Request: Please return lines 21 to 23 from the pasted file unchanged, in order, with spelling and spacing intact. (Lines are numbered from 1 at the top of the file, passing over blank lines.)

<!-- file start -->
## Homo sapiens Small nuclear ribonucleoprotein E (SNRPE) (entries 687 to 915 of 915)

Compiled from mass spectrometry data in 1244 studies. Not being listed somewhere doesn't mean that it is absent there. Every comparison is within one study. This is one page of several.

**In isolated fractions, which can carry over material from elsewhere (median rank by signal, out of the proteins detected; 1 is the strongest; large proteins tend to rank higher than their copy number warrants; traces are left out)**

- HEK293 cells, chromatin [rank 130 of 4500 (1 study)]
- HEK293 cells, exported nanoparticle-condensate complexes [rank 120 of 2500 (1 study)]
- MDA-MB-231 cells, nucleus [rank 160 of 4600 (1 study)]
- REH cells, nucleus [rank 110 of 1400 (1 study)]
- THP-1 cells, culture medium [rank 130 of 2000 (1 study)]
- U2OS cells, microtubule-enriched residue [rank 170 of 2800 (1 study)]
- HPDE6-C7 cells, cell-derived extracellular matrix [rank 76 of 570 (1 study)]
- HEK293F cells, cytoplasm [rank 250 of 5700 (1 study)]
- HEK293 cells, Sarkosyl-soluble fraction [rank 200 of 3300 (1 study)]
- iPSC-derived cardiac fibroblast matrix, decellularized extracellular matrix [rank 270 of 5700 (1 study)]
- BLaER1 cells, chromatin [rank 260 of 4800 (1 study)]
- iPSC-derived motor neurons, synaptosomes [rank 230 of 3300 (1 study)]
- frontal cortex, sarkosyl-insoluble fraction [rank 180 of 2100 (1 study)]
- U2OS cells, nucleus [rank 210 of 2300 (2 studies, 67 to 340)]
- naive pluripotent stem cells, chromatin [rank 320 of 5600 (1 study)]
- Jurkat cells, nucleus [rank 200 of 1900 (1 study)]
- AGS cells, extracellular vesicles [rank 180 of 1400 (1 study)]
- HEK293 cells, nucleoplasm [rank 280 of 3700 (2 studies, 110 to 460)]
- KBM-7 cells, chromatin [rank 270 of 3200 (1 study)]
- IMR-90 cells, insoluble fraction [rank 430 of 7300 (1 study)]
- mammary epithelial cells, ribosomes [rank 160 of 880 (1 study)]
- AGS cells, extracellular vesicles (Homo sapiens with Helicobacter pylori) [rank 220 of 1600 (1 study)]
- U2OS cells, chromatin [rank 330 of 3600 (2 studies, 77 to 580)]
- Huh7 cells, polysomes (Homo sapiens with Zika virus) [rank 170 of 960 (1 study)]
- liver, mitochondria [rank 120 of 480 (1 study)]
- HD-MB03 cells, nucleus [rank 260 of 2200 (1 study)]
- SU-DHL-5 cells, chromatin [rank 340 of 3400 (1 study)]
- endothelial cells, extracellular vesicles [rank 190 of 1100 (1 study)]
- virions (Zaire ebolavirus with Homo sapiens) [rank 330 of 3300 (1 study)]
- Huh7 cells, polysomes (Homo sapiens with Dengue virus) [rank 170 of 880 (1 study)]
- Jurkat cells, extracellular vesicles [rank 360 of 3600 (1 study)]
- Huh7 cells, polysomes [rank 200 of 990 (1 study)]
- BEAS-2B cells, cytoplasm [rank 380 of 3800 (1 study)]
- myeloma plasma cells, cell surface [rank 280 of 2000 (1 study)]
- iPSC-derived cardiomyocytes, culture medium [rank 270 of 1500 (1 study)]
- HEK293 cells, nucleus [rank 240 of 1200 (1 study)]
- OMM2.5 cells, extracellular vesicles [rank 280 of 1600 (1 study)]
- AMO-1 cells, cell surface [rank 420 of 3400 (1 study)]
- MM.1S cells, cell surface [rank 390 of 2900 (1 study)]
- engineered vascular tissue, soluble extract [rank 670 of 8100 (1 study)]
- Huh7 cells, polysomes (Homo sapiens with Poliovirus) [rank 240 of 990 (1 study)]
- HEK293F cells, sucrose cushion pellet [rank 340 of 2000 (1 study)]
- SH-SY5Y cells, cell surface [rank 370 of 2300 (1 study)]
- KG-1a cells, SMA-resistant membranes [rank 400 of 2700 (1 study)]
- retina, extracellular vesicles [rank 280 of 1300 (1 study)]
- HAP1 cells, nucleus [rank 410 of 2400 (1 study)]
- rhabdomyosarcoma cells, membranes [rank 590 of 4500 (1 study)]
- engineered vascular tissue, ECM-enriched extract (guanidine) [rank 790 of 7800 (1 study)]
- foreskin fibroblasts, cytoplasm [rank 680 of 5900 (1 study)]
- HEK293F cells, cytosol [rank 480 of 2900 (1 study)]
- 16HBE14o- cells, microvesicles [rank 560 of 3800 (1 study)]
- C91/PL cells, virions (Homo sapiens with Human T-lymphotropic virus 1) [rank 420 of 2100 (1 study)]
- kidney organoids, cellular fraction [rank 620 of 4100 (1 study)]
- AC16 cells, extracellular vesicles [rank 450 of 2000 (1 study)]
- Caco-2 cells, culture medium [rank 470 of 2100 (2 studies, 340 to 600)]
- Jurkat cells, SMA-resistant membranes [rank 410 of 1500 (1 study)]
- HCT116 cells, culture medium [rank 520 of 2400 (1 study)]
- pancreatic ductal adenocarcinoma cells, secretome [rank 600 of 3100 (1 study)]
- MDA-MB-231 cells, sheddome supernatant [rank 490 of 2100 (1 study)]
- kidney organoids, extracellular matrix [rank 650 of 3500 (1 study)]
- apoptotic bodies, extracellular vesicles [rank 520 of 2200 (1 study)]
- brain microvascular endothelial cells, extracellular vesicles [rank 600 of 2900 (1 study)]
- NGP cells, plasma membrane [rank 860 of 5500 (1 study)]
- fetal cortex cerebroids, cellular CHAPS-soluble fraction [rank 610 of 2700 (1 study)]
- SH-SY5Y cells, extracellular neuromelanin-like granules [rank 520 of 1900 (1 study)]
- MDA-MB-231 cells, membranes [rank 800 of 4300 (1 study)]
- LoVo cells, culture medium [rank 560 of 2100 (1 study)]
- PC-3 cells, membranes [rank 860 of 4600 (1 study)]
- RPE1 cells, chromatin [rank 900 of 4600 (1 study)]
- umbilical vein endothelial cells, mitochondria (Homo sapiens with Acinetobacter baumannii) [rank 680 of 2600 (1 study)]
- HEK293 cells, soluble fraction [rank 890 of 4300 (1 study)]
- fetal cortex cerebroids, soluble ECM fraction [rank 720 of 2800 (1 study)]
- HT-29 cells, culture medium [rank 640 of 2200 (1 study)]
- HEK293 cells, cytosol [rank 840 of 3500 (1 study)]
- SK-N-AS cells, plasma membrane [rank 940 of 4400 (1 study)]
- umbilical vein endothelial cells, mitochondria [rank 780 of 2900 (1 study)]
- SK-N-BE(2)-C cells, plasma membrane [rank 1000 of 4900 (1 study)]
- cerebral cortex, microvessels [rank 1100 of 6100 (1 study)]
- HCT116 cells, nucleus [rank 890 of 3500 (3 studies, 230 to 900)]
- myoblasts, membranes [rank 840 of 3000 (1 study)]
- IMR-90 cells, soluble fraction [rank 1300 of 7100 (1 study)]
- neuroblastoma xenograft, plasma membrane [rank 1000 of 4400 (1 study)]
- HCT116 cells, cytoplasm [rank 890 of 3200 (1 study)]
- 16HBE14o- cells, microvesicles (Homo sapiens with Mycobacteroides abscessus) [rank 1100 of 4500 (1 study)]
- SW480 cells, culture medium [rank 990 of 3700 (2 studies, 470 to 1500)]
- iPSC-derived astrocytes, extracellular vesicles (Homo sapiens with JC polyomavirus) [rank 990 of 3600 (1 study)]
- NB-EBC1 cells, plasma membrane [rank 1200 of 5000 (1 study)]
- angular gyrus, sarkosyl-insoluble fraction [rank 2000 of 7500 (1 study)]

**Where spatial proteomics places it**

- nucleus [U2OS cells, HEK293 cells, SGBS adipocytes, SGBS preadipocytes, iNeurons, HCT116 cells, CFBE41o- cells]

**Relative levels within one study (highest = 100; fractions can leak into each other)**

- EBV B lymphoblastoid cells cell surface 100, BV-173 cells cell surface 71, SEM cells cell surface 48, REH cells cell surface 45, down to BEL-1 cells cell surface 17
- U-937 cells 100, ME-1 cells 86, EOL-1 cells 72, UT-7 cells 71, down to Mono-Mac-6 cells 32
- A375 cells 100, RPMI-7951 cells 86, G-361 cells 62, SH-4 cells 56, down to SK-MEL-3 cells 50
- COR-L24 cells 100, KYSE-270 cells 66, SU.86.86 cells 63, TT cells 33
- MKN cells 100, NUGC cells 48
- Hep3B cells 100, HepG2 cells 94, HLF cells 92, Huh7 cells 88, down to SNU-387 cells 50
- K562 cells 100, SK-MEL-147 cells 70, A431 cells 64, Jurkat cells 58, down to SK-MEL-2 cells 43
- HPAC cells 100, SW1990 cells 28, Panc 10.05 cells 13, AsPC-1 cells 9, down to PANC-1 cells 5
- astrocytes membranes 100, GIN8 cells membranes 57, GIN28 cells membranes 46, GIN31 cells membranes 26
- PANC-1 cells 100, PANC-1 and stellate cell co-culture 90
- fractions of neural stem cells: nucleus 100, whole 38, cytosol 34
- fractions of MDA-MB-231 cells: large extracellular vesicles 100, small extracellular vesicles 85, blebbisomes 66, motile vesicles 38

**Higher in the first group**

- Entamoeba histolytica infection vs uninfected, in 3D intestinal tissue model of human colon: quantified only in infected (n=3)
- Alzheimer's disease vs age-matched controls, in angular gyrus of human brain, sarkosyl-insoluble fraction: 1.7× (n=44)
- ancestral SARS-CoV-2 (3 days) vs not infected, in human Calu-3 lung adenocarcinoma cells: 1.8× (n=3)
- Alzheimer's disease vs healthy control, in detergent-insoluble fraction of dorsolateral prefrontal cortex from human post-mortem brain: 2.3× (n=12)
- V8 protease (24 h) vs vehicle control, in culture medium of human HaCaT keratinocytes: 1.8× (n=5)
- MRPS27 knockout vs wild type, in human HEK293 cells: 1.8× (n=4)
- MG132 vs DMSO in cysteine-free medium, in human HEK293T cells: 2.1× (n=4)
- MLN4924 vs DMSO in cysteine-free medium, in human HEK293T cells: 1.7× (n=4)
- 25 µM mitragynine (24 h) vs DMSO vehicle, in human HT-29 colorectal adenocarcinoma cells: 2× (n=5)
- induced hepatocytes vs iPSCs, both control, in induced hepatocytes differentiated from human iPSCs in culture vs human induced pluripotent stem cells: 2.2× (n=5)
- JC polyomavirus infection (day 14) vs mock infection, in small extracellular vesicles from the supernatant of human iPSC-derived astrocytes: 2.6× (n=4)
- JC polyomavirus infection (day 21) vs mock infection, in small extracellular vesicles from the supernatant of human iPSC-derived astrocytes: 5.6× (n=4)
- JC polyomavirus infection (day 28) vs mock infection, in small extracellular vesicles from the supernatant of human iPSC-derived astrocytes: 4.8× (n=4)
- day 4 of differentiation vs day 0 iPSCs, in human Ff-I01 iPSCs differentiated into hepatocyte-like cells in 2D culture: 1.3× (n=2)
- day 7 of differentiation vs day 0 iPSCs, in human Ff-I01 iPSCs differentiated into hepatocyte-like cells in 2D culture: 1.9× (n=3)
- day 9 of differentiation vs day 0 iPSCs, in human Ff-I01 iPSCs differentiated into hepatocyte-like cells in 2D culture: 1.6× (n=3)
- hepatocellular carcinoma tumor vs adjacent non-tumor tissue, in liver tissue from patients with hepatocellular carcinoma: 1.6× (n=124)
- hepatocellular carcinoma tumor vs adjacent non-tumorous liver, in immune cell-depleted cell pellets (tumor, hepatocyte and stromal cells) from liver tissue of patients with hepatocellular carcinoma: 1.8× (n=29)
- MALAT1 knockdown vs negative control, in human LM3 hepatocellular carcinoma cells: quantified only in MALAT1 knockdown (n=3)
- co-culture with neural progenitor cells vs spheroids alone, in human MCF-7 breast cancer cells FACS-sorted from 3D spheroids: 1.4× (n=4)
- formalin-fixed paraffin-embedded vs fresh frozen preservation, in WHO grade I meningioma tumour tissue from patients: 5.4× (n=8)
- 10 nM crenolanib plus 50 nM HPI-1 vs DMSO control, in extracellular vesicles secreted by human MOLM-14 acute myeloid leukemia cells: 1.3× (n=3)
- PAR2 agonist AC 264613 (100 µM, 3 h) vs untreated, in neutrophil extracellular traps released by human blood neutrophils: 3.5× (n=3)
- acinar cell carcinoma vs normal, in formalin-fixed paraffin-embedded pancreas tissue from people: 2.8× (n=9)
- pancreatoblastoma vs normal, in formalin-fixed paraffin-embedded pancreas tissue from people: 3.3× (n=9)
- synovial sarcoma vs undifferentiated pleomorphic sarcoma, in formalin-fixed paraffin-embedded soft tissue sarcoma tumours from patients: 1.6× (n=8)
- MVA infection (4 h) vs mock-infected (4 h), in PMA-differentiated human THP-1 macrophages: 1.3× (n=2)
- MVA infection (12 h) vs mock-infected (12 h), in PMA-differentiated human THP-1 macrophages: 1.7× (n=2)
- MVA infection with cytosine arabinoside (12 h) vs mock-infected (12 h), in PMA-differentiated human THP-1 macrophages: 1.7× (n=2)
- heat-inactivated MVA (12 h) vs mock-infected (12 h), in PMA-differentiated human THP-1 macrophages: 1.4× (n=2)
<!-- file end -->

- HEK293 cells, nucleoplasm [rank 280 of 3700 (2 studies, 110 to 460)]
- KBM-7 cells, chromatin [rank 270 of 3200 (1 study)]
- IMR-90 cells, insoluble fraction [rank 430 of 7300 (1 study)]